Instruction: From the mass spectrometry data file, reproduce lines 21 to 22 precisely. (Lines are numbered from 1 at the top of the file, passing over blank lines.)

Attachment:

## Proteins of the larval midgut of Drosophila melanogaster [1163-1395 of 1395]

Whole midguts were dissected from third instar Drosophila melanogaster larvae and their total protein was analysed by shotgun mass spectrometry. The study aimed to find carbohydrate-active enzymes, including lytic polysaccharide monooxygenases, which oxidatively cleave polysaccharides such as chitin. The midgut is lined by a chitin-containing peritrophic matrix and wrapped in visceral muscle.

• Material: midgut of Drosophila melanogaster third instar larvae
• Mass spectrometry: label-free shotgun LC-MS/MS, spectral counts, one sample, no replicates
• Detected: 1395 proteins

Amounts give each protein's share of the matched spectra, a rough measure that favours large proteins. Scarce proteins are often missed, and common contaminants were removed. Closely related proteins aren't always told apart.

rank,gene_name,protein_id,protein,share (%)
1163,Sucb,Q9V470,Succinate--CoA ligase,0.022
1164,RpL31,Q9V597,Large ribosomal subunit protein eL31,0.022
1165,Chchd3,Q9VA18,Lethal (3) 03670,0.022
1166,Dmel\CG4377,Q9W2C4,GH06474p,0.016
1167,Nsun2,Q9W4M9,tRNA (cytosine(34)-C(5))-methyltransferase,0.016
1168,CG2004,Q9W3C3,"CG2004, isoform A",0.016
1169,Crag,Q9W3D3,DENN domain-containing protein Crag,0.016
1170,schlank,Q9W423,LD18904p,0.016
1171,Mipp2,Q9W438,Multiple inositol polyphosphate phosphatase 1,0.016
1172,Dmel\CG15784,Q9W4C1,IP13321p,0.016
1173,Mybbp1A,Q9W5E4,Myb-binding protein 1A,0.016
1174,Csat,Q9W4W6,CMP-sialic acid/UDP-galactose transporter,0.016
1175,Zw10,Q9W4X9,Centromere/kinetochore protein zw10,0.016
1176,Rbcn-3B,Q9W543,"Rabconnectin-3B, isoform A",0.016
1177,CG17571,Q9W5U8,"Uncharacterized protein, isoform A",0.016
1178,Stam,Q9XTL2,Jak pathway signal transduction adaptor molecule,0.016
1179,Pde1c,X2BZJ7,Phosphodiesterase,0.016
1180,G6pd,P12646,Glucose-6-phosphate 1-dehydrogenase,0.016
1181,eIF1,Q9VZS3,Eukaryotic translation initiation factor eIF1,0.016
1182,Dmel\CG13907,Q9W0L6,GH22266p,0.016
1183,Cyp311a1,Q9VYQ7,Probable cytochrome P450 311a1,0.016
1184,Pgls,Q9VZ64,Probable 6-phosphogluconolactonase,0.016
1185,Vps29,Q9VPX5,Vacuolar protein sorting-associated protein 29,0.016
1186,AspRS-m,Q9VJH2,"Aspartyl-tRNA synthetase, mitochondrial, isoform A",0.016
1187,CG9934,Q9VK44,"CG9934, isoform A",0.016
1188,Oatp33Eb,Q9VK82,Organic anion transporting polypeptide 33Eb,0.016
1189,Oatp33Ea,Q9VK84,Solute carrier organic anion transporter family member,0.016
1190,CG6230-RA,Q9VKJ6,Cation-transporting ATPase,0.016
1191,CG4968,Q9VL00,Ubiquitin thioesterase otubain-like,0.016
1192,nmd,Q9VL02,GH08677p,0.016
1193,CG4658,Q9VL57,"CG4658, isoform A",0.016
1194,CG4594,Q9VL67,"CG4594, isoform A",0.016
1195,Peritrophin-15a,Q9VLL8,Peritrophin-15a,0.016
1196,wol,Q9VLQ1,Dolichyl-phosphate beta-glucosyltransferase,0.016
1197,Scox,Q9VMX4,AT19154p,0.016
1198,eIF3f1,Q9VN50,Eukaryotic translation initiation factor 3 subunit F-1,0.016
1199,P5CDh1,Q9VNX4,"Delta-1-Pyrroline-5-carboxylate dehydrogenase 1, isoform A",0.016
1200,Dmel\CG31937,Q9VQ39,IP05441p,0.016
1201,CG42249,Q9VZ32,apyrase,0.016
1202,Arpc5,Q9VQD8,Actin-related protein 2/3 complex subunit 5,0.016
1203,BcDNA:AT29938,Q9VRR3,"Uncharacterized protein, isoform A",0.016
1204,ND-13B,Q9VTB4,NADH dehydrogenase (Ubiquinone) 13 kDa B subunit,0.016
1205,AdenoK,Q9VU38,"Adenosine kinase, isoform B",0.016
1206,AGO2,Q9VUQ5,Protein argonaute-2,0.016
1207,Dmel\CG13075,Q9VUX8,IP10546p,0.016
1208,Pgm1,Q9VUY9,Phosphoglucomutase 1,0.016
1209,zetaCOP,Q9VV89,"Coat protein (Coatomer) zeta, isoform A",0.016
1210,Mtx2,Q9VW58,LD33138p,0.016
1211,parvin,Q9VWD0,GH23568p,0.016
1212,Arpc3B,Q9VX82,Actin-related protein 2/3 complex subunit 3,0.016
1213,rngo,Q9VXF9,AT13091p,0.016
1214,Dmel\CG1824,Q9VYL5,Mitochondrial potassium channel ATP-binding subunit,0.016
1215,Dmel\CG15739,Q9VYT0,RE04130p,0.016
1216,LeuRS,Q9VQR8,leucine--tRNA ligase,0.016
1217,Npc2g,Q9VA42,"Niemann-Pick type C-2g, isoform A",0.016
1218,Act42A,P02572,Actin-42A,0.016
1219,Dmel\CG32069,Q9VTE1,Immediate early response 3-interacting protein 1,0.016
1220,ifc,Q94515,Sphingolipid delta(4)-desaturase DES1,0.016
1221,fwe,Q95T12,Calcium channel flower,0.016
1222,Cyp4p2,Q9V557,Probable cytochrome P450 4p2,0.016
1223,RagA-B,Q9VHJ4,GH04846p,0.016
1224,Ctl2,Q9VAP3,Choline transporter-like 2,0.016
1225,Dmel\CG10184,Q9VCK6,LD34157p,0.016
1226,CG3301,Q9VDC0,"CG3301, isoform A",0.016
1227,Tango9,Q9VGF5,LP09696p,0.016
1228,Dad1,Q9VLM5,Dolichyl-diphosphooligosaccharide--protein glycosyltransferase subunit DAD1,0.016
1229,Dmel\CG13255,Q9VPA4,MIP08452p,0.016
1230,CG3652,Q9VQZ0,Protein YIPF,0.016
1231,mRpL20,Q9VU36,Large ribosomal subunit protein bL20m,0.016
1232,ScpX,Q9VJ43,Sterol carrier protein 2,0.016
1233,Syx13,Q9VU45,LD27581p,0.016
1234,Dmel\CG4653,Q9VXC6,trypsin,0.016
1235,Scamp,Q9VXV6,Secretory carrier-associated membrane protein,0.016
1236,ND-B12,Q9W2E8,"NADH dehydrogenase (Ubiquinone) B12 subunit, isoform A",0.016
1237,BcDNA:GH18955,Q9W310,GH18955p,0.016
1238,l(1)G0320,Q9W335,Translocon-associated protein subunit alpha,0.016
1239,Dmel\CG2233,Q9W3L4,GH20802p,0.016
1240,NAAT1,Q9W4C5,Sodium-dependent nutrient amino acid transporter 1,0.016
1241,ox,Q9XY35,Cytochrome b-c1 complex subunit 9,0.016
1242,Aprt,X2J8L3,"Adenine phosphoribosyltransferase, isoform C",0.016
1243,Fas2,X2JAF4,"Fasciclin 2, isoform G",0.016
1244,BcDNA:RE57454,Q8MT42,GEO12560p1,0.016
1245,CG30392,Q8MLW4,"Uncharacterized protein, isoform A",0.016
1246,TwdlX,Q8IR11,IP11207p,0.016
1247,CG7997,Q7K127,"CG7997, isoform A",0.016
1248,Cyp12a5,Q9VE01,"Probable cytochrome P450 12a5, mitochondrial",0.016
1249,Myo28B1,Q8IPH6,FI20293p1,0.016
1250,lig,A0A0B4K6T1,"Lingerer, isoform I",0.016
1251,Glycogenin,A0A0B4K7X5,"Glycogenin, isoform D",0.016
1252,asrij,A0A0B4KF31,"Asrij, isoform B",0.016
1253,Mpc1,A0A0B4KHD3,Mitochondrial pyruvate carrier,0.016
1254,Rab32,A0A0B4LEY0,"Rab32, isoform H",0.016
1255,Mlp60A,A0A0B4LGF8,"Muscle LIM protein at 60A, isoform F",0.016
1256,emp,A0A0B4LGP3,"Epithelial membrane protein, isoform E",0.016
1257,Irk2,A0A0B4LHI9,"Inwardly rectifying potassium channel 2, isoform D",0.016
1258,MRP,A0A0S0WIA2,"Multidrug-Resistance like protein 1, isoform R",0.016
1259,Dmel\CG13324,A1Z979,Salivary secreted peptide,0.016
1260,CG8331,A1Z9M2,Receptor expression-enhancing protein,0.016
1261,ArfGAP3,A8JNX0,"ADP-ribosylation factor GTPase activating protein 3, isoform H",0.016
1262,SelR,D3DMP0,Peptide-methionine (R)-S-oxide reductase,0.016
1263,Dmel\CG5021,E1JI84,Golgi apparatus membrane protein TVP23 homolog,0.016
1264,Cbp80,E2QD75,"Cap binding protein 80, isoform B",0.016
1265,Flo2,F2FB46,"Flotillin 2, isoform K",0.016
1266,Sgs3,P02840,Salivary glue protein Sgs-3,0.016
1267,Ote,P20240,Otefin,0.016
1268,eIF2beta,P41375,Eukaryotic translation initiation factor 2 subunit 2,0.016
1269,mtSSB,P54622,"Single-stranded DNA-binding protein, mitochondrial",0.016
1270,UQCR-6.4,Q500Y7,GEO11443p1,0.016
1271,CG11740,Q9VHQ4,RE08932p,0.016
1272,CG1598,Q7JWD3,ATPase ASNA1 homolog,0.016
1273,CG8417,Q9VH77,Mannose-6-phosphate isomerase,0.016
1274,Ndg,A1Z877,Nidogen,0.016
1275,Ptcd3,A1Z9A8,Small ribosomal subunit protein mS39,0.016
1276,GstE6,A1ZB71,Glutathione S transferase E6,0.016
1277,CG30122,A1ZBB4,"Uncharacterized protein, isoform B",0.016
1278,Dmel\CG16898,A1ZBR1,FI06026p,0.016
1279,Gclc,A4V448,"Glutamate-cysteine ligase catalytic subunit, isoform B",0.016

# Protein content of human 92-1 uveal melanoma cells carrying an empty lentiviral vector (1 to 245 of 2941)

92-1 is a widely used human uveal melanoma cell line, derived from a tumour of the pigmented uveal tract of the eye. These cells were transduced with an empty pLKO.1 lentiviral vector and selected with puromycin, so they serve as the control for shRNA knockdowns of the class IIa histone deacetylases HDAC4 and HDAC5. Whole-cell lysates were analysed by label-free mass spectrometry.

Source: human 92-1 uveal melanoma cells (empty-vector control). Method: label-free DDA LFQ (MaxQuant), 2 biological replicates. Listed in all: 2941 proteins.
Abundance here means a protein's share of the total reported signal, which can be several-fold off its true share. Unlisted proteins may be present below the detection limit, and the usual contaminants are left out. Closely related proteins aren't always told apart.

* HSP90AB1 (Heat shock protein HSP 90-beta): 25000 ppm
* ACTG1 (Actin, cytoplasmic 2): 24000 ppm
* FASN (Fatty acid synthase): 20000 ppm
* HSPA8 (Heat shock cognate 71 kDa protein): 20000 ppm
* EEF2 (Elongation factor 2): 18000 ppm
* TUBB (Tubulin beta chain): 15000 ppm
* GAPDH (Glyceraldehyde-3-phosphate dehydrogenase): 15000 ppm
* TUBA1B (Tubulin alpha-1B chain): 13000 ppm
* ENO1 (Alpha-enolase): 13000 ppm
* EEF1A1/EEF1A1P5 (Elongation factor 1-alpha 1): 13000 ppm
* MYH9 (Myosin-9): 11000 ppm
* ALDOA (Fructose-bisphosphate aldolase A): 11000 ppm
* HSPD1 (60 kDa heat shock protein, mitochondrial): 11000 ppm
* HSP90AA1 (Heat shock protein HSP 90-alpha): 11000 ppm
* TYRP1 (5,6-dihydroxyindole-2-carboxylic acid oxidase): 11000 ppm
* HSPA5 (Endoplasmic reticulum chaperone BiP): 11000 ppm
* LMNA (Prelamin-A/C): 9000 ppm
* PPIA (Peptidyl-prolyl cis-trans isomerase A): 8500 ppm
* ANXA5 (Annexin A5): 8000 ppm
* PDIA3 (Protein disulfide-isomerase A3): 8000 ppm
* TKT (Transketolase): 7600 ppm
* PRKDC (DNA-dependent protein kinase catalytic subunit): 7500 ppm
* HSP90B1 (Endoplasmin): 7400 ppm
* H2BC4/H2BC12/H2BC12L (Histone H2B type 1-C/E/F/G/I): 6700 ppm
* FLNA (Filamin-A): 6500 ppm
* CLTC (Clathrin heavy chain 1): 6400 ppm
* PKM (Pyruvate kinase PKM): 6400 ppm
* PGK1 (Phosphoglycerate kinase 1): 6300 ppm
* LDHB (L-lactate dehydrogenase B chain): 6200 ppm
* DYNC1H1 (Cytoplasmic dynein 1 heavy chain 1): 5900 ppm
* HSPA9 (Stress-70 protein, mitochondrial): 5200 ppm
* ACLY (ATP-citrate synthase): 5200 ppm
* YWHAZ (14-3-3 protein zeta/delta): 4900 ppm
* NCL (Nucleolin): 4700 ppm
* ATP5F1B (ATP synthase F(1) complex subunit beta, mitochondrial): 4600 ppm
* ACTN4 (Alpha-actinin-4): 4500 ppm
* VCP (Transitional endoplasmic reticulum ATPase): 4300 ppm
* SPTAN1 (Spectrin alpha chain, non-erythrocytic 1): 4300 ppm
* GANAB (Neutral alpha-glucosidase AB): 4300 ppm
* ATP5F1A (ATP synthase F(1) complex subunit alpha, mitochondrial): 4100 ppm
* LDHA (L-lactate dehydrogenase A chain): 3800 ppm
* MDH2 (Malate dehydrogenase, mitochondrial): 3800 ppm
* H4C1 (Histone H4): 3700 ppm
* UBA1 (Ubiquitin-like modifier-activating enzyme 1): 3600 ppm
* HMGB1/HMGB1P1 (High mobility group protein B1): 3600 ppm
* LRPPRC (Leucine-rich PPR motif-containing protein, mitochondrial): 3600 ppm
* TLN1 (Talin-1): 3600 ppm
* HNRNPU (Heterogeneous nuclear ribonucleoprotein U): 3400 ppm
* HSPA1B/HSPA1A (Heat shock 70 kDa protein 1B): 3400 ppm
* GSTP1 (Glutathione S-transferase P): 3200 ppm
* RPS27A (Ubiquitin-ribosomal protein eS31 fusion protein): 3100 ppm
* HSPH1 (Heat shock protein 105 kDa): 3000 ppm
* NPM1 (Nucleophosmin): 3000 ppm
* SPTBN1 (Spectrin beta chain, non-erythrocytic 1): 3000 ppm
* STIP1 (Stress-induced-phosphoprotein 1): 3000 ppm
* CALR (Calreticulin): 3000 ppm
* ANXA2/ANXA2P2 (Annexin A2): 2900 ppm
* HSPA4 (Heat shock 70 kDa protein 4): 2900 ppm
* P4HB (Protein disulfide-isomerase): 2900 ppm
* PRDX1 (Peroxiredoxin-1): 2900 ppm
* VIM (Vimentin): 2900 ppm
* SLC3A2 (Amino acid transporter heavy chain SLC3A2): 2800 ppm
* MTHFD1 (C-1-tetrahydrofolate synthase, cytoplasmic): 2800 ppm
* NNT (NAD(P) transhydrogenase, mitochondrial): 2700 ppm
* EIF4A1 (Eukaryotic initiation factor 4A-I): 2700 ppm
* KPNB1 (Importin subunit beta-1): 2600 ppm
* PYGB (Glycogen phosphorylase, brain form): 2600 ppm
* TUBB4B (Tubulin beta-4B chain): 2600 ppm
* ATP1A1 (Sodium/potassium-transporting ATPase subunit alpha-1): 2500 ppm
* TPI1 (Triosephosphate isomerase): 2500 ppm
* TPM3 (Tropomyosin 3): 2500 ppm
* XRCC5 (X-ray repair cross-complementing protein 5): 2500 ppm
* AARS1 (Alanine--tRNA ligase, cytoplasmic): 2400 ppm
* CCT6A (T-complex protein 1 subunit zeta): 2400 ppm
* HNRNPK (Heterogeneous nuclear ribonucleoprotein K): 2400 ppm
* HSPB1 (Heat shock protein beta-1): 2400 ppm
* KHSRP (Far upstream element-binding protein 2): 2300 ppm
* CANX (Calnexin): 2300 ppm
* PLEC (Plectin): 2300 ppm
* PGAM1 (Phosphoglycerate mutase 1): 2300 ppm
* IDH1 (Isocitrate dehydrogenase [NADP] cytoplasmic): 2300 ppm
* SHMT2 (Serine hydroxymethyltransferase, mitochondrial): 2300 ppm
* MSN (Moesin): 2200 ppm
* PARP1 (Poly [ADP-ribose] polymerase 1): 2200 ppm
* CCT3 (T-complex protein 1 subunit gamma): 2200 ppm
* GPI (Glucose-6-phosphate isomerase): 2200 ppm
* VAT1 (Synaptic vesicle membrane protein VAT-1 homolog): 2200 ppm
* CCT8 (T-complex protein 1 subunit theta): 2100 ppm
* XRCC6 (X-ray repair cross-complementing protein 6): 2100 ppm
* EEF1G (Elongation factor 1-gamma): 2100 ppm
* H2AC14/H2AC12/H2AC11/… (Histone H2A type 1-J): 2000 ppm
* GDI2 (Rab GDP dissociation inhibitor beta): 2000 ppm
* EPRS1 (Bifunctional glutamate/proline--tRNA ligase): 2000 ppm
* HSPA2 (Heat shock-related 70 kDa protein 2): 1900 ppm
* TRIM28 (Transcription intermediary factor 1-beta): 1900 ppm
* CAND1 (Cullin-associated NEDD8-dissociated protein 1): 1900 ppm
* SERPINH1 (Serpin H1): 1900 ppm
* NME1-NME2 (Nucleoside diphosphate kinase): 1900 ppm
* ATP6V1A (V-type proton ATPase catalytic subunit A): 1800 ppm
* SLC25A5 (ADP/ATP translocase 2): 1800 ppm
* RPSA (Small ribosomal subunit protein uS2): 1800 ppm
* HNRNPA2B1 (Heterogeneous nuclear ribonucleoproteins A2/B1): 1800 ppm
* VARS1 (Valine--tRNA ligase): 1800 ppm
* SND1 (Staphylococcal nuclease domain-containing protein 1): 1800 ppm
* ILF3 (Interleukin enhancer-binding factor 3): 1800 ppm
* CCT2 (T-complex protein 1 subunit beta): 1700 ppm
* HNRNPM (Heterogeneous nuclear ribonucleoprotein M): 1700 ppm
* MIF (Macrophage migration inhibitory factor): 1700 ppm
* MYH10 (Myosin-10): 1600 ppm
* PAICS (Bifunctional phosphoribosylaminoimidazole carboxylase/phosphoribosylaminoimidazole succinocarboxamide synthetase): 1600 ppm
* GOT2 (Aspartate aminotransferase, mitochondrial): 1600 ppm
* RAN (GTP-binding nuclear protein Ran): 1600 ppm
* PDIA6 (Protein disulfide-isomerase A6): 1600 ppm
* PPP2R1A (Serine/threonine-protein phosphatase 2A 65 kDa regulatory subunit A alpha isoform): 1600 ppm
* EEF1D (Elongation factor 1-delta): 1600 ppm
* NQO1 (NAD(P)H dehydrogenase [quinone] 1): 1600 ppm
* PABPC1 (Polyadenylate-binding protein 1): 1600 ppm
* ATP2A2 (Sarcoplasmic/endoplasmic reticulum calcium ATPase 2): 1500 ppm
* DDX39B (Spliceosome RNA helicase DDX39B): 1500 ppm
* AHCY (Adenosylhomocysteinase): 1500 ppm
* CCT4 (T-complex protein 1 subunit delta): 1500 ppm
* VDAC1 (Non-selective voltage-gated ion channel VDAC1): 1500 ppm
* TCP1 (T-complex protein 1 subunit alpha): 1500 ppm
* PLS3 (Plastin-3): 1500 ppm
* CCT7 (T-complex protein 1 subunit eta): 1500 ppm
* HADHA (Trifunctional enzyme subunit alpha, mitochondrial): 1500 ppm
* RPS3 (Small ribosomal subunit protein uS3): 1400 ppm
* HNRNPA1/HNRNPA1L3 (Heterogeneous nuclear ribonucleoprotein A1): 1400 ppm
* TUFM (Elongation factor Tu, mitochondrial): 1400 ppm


1176,Rbcn-3B,Q9W543,"Rabconnectin-3B, isoform A",0.016
1177,CG17571,Q9W5U8,"Uncharacterized protein, isoform A",0.016